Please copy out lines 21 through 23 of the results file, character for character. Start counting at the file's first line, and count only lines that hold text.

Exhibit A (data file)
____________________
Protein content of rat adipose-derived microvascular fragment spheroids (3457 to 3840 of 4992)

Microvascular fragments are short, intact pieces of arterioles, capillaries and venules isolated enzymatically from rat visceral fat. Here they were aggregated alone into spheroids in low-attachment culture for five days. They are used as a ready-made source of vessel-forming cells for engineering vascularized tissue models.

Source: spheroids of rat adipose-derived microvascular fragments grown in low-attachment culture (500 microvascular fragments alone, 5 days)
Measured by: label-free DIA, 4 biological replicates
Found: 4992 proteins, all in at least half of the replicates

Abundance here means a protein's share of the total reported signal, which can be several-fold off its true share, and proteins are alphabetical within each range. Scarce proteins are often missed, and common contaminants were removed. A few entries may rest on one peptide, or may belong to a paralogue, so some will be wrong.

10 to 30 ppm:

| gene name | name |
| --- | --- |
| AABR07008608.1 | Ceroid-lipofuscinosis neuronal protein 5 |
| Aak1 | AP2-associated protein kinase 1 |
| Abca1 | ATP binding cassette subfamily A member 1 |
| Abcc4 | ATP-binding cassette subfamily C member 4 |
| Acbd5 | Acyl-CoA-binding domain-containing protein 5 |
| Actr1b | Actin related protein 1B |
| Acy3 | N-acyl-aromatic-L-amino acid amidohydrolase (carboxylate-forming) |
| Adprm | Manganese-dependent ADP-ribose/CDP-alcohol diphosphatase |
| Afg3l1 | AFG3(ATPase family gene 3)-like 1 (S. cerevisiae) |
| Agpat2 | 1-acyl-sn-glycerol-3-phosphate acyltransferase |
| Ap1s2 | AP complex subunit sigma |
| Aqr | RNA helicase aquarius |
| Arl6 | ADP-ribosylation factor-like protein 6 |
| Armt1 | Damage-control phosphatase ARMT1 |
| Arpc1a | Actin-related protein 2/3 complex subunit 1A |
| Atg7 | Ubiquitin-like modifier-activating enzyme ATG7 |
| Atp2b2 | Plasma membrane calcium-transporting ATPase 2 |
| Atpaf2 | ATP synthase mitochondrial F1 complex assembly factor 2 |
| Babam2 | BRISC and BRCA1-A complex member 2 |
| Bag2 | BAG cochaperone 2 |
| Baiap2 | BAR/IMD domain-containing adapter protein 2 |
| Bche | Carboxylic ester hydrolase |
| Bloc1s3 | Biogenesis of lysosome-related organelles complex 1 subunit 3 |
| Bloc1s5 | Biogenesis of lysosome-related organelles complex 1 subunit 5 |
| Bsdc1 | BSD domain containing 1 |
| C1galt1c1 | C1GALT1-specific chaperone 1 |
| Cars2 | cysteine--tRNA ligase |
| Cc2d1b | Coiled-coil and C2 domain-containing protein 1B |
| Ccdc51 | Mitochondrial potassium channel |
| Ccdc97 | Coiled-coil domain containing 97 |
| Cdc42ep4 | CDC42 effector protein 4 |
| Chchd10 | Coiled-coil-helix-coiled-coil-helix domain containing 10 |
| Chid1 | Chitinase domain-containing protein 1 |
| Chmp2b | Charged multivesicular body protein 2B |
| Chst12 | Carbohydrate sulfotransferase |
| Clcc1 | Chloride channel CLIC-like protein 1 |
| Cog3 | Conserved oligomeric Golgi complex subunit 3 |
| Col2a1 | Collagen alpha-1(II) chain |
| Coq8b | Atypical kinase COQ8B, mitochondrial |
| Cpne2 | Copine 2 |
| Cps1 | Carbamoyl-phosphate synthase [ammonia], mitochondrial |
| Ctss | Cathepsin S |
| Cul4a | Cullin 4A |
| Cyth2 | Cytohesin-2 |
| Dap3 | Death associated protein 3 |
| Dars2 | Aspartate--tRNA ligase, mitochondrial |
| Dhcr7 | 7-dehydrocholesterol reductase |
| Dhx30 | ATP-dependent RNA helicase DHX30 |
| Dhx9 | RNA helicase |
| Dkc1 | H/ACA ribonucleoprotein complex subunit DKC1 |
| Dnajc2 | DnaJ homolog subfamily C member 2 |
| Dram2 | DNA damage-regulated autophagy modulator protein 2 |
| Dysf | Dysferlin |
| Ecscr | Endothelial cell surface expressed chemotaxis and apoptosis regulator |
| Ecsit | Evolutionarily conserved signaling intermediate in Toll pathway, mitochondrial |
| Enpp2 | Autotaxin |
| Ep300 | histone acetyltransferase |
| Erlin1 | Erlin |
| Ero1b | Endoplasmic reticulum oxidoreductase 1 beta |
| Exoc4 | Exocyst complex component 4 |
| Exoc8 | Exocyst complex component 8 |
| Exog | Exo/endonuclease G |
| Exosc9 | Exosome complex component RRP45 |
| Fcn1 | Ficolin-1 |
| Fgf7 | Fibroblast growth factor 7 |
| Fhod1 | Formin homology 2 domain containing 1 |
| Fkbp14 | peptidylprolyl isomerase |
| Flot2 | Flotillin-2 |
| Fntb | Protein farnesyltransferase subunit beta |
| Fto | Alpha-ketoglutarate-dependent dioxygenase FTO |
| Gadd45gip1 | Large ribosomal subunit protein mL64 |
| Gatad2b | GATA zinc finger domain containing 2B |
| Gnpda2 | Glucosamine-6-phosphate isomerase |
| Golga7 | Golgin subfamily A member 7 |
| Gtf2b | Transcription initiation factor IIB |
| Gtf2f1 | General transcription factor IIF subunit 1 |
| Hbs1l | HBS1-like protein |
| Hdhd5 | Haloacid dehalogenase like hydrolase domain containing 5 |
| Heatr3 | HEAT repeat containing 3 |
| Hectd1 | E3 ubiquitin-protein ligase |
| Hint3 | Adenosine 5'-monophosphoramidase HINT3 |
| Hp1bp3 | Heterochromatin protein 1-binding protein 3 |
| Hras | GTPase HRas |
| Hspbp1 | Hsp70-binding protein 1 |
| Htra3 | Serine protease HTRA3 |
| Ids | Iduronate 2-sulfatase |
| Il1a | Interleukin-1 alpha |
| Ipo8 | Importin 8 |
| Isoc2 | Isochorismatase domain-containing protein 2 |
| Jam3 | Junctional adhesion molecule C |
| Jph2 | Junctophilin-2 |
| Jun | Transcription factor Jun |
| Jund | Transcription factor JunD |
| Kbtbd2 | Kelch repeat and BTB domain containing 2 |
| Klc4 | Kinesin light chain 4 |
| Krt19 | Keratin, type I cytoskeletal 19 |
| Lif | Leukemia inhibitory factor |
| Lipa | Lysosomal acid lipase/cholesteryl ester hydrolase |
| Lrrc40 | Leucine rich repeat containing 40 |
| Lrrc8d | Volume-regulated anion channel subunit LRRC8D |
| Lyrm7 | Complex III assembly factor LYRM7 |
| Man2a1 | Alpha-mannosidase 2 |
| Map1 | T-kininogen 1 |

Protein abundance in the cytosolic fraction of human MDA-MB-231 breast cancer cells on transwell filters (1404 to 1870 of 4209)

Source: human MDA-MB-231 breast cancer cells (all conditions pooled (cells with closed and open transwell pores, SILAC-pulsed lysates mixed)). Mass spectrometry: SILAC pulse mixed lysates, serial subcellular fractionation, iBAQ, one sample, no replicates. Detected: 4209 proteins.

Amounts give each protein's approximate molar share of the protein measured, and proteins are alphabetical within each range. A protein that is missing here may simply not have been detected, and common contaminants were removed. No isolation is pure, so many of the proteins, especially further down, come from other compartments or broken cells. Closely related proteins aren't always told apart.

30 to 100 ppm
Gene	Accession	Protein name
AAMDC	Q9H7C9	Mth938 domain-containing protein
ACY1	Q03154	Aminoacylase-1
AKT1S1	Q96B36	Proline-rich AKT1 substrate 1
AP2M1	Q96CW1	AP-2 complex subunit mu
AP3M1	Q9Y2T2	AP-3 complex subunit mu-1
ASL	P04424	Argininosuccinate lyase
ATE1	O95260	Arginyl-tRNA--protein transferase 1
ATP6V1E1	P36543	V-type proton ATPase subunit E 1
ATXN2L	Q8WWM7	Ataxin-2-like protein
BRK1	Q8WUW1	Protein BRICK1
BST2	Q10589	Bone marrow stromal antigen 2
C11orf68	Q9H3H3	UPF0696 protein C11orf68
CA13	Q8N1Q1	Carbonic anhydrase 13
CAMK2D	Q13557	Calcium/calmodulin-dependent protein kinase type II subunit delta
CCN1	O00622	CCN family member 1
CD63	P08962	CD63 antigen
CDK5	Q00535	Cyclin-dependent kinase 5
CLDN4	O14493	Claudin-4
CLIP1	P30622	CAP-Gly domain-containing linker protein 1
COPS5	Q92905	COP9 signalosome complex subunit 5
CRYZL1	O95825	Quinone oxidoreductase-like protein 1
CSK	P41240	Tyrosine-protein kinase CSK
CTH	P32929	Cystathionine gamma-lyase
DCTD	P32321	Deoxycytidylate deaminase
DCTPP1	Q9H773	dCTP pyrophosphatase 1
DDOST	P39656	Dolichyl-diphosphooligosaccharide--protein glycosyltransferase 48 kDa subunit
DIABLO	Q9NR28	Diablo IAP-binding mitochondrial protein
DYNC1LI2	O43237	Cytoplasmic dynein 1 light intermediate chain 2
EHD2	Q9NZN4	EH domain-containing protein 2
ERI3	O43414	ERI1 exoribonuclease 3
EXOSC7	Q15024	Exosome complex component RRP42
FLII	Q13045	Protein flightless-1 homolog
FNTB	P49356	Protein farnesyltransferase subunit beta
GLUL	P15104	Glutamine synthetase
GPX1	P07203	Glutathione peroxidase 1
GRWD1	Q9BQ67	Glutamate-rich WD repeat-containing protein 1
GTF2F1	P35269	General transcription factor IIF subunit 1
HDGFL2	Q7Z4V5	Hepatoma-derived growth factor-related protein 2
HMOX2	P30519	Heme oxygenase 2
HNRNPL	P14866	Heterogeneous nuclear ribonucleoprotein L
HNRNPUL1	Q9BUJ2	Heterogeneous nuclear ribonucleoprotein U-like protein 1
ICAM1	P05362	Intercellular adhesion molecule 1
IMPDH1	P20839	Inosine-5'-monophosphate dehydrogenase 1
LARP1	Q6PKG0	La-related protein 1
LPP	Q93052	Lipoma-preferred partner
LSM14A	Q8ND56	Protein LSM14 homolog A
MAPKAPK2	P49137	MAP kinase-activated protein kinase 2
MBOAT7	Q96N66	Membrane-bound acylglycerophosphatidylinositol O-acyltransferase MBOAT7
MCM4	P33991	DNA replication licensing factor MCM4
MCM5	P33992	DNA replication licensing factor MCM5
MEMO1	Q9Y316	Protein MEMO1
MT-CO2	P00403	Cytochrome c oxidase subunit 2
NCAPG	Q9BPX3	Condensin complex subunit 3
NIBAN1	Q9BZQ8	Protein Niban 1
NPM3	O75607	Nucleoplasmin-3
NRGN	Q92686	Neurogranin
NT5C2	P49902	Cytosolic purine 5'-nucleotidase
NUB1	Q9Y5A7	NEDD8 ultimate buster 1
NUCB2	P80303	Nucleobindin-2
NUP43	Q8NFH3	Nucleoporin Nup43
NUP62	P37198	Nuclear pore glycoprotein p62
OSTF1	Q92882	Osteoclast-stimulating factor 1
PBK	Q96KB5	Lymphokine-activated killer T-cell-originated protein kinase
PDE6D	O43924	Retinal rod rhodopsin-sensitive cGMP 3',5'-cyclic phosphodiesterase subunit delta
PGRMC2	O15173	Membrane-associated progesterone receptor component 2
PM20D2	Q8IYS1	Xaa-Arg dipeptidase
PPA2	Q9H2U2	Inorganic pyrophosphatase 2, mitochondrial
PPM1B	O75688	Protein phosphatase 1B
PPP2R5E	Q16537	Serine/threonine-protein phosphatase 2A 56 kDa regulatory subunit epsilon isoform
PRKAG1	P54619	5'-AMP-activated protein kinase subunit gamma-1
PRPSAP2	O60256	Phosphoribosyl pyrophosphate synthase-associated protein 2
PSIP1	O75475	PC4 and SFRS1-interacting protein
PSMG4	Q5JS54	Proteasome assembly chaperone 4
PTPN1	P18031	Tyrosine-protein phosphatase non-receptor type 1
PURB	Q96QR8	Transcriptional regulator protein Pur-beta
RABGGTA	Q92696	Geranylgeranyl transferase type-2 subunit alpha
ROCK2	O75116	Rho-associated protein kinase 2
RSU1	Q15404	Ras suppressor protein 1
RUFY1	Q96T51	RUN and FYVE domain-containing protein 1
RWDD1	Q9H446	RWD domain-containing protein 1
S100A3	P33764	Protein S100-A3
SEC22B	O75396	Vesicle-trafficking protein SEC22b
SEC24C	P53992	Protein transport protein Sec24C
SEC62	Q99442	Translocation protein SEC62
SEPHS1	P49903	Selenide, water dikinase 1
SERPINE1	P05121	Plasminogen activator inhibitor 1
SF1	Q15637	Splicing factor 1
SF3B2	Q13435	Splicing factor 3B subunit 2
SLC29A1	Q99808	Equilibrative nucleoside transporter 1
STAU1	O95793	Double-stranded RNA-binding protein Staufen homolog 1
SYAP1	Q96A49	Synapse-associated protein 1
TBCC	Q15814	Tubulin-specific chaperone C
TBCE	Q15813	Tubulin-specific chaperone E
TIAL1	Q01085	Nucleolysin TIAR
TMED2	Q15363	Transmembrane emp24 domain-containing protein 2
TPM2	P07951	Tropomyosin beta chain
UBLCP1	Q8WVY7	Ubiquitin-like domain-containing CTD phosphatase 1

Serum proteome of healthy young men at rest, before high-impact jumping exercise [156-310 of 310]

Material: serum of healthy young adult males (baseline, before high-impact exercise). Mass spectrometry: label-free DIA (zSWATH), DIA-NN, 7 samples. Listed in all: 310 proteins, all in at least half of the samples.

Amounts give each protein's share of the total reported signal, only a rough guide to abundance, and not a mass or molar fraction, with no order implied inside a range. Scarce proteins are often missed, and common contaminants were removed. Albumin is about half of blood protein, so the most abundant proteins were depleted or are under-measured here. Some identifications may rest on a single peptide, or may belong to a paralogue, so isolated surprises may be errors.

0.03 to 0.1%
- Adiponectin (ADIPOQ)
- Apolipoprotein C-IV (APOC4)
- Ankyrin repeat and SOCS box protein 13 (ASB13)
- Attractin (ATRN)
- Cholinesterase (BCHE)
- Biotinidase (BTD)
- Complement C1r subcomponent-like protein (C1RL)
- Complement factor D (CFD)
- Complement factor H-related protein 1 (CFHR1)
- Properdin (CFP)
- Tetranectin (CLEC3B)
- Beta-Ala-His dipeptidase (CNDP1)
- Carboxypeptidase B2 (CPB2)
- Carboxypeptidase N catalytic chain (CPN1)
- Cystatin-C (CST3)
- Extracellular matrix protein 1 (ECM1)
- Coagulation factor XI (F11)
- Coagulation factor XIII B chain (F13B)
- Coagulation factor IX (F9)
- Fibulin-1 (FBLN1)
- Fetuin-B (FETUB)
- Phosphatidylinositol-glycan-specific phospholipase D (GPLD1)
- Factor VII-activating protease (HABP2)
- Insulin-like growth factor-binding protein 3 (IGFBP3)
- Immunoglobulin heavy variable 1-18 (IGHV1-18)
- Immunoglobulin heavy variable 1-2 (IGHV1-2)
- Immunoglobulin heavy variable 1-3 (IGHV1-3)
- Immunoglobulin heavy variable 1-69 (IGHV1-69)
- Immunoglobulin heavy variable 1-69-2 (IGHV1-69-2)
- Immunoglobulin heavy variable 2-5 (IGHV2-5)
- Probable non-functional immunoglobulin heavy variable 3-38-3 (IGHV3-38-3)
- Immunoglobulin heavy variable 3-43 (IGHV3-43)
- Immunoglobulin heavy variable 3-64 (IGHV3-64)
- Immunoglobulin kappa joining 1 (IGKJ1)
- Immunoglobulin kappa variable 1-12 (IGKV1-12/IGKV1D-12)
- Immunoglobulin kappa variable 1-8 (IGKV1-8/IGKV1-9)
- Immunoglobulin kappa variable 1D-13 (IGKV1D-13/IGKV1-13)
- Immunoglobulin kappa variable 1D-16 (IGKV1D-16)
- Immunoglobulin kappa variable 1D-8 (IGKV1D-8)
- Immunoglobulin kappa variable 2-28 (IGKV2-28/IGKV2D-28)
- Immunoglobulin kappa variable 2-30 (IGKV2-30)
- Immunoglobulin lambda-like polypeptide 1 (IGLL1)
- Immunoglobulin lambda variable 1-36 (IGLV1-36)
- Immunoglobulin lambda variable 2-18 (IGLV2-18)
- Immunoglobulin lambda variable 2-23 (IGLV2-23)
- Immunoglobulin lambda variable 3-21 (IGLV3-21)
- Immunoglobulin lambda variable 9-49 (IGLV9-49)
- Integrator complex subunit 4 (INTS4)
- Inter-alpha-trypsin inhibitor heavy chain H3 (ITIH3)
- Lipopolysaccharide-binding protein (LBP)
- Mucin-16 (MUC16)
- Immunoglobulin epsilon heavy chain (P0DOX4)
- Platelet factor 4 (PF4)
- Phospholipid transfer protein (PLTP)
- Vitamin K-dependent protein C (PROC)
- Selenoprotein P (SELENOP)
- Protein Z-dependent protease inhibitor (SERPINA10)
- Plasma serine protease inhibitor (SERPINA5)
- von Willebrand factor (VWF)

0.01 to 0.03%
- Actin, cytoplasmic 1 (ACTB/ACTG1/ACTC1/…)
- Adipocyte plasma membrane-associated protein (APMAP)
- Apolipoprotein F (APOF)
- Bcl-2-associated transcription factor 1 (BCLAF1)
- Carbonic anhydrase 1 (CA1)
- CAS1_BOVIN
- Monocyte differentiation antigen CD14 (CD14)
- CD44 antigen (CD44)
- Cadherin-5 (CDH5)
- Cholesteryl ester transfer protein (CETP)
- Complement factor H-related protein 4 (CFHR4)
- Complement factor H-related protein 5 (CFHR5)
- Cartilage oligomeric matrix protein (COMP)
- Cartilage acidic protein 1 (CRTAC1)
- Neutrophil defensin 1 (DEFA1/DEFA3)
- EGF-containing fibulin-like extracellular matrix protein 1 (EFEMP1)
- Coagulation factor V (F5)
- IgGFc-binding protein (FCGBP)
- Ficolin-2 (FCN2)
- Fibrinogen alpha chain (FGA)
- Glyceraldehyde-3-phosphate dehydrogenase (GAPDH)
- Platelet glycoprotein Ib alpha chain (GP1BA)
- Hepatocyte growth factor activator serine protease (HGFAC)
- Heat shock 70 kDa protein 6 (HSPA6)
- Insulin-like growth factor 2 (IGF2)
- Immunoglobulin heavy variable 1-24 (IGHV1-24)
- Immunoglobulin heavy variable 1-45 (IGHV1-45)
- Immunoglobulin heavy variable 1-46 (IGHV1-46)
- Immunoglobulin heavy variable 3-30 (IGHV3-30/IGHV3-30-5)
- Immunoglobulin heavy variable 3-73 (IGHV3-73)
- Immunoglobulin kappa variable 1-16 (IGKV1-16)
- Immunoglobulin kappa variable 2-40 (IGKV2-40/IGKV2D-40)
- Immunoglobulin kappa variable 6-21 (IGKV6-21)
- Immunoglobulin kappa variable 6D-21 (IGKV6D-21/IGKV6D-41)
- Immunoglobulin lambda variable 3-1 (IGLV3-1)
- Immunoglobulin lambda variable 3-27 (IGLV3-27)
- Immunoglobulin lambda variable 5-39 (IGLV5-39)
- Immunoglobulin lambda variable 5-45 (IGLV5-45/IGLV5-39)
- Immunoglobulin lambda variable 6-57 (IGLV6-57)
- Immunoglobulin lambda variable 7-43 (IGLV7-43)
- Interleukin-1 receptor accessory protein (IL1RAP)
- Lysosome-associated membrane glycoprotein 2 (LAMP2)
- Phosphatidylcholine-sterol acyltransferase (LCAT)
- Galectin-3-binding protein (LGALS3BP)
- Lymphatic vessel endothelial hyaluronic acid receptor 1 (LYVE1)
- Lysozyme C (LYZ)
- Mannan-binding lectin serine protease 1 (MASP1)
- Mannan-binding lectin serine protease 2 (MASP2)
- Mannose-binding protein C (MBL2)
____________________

| Aqr | RNA helicase aquarius |
| Arl6 | ADP-ribosylation factor-like protein 6 |
| Armt1 | Damage-control phosphatase ARMT1 |